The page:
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Cardiovascular Risk Factors Emerge After Artificial Selection for Low Aerobic Capacity

Overview of attention for article published in Science, January 2005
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About this Attention Score

  • In the top 25% of all research outputs scored by Altmetric
  • High Attention Score compared to outputs of the same age (90th percentile)
  • Above-average Attention Score compared to outputs of the same age and source (63rd percentile)

Mentioned by

twitter
18 tweeters
facebook
1 Facebook page
f1000
1 research highlight platform

Citations

dimensions_citation
472 Dimensions

Readers on

mendeley
225 Mendeley
citeulike
4 CiteULike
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Title
Cardiovascular Risk Factors Emerge After Artificial Selection for Low Aerobic Capacity
Published in
Science, January 2005
DOI 10.1126/science.1108177
Pubmed ID
Authors

U. Wisloff

Abstract

In humans, the strong statistical association between fitness and survival suggests a link between impaired oxygen metabolism and disease. We hypothesized that artificial selection of rats based on low and high intrinsic exercise capacity would yield models that also contrast for disease risk. After 11 generations, rats with low aerobic capacity scored high on cardiovascular risk factors that constitute the metabolic syndrome. The decrease in aerobic capacity was associated with decreases in the amounts of transcription factors required for mitochondrial biogenesis and in the amounts of oxidative enzymes in skeletal muscle. Impairment of mitochondrial function may link reduced fitness to cardiovascular and metabolic disease.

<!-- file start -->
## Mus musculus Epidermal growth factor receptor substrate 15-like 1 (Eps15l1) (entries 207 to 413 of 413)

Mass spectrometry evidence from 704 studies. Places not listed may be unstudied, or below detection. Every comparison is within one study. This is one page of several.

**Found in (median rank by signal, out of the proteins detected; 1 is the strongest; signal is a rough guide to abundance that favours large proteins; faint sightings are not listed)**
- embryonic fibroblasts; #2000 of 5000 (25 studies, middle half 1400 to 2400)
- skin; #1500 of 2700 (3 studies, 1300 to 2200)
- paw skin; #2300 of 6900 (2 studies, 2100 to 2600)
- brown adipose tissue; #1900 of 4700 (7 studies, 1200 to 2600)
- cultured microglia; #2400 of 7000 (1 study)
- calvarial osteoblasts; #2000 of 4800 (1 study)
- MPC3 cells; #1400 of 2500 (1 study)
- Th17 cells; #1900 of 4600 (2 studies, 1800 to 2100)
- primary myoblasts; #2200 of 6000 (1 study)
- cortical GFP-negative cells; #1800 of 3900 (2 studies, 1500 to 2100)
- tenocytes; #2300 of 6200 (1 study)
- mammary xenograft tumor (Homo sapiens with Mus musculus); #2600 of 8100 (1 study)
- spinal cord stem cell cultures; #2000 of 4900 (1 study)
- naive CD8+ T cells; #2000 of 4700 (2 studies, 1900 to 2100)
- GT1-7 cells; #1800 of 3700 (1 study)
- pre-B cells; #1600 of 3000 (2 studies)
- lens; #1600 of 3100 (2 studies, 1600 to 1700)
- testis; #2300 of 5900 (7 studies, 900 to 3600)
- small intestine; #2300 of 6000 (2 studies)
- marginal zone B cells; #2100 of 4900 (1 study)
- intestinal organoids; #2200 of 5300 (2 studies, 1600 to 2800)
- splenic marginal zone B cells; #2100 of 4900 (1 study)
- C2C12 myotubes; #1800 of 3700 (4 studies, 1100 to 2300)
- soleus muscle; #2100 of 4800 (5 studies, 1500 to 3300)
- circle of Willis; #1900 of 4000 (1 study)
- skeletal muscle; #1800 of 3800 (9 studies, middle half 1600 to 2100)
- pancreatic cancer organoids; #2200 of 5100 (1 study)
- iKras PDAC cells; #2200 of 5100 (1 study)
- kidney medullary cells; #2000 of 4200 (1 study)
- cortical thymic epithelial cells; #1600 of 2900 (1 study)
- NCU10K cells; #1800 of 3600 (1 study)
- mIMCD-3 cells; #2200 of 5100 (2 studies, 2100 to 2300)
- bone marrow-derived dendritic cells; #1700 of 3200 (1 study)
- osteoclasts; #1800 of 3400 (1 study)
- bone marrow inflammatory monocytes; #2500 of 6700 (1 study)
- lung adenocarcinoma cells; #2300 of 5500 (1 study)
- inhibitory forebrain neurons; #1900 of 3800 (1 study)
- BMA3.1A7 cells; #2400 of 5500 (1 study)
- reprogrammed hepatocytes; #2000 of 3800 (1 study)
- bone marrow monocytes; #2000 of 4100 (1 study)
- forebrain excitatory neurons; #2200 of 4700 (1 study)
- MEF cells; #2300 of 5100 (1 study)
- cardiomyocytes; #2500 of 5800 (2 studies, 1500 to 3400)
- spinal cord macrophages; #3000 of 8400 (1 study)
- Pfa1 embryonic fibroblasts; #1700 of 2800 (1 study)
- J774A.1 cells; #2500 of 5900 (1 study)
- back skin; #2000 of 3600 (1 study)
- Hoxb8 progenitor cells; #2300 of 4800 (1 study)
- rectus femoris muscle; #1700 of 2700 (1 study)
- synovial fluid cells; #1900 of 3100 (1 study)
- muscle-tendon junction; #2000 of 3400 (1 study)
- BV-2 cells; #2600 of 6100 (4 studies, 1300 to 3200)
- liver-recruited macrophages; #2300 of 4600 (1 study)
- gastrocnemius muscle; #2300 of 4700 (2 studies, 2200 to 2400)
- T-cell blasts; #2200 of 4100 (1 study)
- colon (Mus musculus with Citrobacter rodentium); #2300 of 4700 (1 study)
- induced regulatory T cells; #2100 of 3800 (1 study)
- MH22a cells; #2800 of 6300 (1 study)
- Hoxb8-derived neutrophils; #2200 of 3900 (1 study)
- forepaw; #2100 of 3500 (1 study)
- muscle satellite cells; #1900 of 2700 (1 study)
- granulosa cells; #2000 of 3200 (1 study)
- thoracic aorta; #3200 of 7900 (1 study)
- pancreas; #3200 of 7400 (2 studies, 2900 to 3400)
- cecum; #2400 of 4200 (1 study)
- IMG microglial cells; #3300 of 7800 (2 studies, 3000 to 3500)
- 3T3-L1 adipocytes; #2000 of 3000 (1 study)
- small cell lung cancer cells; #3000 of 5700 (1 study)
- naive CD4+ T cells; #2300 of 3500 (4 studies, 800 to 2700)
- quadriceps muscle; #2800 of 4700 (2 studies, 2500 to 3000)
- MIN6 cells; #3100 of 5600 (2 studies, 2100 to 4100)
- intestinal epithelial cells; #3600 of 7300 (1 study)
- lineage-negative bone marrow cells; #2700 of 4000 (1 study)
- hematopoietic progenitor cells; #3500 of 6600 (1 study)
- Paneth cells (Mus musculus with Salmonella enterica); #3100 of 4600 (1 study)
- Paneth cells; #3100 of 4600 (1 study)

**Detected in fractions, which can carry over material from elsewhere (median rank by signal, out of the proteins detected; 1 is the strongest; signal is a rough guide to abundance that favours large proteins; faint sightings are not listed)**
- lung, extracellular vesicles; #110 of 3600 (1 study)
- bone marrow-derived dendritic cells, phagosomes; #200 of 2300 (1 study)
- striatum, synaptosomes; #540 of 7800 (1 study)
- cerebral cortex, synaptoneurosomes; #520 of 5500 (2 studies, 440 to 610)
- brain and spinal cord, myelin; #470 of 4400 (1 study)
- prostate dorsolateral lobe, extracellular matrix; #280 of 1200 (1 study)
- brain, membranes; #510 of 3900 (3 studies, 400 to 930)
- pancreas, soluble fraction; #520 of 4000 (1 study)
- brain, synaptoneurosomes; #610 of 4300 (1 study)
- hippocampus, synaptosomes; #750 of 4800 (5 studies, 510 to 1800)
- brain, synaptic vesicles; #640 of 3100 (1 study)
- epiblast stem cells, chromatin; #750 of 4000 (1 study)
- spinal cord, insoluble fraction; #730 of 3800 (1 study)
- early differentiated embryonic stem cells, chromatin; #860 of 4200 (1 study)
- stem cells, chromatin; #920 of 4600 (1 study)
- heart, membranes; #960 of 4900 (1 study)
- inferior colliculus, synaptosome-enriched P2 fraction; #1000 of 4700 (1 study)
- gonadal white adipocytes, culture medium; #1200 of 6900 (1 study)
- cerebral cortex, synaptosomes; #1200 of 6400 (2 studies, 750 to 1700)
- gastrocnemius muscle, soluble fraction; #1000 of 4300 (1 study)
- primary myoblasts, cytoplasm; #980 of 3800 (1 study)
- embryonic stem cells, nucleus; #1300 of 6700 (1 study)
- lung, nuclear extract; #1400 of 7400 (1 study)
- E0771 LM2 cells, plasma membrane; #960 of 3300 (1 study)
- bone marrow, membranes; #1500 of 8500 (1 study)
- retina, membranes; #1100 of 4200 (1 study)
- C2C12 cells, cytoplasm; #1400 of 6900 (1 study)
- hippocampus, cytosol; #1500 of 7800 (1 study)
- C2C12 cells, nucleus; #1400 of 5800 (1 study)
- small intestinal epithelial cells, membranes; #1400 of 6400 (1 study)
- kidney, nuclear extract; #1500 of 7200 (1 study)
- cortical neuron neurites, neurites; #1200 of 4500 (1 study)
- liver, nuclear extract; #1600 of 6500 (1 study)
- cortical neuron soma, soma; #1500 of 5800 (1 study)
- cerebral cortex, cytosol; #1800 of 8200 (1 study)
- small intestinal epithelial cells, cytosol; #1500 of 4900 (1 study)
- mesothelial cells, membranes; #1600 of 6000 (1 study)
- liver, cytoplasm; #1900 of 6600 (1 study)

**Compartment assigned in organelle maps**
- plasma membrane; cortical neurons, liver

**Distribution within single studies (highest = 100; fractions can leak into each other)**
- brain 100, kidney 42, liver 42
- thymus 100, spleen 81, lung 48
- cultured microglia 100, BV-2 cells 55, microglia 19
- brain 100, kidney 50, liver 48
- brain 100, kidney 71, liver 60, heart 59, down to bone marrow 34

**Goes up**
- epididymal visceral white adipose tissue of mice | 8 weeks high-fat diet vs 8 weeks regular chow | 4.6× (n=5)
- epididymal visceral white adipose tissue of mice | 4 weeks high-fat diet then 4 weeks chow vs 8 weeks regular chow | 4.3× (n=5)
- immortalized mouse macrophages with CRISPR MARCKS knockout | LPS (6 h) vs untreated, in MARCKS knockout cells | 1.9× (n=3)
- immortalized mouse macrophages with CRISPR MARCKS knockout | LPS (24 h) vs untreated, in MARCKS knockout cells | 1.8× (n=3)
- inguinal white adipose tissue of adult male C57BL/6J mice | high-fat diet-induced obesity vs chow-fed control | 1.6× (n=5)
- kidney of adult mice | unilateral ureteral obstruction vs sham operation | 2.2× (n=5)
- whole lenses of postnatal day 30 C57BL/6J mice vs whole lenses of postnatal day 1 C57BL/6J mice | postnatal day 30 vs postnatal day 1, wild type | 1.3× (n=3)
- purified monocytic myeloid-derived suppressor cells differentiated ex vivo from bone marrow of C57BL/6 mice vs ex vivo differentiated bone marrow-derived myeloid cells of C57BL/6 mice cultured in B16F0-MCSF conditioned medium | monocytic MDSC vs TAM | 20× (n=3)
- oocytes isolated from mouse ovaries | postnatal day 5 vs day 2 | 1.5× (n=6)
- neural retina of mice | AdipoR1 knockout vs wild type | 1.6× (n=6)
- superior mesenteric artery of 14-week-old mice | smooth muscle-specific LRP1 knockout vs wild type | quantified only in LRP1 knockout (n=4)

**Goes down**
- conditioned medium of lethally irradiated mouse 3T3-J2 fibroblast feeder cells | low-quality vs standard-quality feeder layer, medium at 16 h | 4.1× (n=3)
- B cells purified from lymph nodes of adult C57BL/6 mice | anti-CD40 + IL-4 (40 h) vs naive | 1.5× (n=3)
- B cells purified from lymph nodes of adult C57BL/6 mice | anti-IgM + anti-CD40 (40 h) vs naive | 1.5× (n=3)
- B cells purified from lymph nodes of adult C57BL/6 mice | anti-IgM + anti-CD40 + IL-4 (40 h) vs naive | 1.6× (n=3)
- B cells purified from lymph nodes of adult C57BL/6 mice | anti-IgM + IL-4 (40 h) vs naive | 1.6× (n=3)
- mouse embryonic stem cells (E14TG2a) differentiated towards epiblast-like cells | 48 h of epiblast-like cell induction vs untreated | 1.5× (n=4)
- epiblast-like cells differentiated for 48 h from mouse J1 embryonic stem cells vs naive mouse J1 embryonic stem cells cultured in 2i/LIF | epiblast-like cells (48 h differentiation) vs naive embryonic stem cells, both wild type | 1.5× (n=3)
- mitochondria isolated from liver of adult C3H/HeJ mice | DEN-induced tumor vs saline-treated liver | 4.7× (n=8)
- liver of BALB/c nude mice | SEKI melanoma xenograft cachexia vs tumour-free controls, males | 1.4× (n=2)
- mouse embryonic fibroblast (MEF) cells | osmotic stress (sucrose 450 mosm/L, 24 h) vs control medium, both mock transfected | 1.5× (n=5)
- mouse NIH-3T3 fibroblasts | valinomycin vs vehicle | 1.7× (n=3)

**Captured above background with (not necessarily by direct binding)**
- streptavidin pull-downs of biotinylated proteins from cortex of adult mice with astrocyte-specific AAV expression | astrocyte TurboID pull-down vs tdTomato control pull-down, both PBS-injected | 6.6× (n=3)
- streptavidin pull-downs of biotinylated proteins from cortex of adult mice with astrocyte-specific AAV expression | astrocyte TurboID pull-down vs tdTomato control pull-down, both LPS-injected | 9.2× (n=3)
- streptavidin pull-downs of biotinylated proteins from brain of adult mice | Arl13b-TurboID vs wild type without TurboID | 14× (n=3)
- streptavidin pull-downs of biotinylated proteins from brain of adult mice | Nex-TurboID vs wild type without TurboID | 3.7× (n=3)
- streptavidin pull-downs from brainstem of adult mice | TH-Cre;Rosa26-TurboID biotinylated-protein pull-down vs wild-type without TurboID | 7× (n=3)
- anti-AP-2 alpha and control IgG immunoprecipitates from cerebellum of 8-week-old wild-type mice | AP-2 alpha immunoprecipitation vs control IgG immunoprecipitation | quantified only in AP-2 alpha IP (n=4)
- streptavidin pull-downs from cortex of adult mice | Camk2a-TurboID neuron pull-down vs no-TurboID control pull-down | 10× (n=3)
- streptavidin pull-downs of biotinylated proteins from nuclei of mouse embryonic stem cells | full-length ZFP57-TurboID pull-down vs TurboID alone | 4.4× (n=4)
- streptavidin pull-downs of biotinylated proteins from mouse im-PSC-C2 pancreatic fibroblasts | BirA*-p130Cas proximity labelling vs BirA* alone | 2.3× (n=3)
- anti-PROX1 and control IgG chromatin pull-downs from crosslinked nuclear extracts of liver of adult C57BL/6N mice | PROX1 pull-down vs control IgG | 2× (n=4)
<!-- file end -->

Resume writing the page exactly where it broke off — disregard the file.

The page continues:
Twitter Demographics

The data shown below were collected from the profiles of 18 tweeters who shared this research output. Click here to find out more about how the information was compiled.

Mendeley readers

The data shown below were compiled from readership statistics for 225 Mendeley readers of this research output. Click here to see the associated Mendeley record.

Geographical breakdown

Country Count As %
Brazil 5 2%
United Kingdom 2 <1%
United States 2 <1%
South Africa 1 <1%
France 1 <1%
Switzerland 1 <1%
Denmark 1 <1%
Japan 1 <1%
Germany 1 <1%
Other 0 0%
Unknown 210 93%

Demographic breakdown

Readers by professional status Count As %
Student > Ph. D. Student 49 22%
Researcher 47 21%
Student > Master 27 12%
Professor > Associate Professor 22 10%
Professor 18 8%
Other 49 22%
Unknown 13 6%
Readers by discipline Count As %
Agricultural and Biological Sciences 75 33%
Medicine and Dentistry 51 23%
Biochemistry, Genetics and Molecular Biology 34 15%
Sports and Recreations 18 8%
Social Sciences 5 2%
Other 25 11%
Unknown 17 8%

Attention Score in Context

This research output has an Altmetric Attention Score of 13. This is our high-level measure of the quality and quantity of online attention that it has received. This Attention Score, as well as the ranking and number of research outputs shown below, was calculated when the research output was last mentioned on 22 January 2020.
All research outputs
#1,491,000
of 15,474,295 outputs
Outputs from Science
#24,077
of 66,656 outputs
Outputs of similar age
#1,420,891
of 14,526,337 outputs
Outputs of similar age from Science
#24,063
of 66,554 outputs
Altmetric has tracked 15,474,295 research outputs across all sources so far. Compared to these this one has done particularly well and is in the 90th percentile: it's in the top 10% of all research outputs ever tracked by Altmetric.
So far Altmetric has tracked 66,656 research outputs from this source. They typically receive a lot more attention than average, with a mean Attention Score of 50.3. This one has gotten more attention than average, scoring higher than 63% of its peers.
Older research outputs will score higher simply because they've had more time to accumulate mentions. To account for age we can compare this Altmetric Attention Score to the 14,526,337 tracked outputs that were published within six weeks on either side of this one in any source. This one has done particularly well, scoring higher than 90% of its contemporaries.
We're also able to compare this research output to 66,554 others from the same source and published within six weeks on either side of this one. This one has gotten more attention than average, scoring higher than 63% of its contemporaries.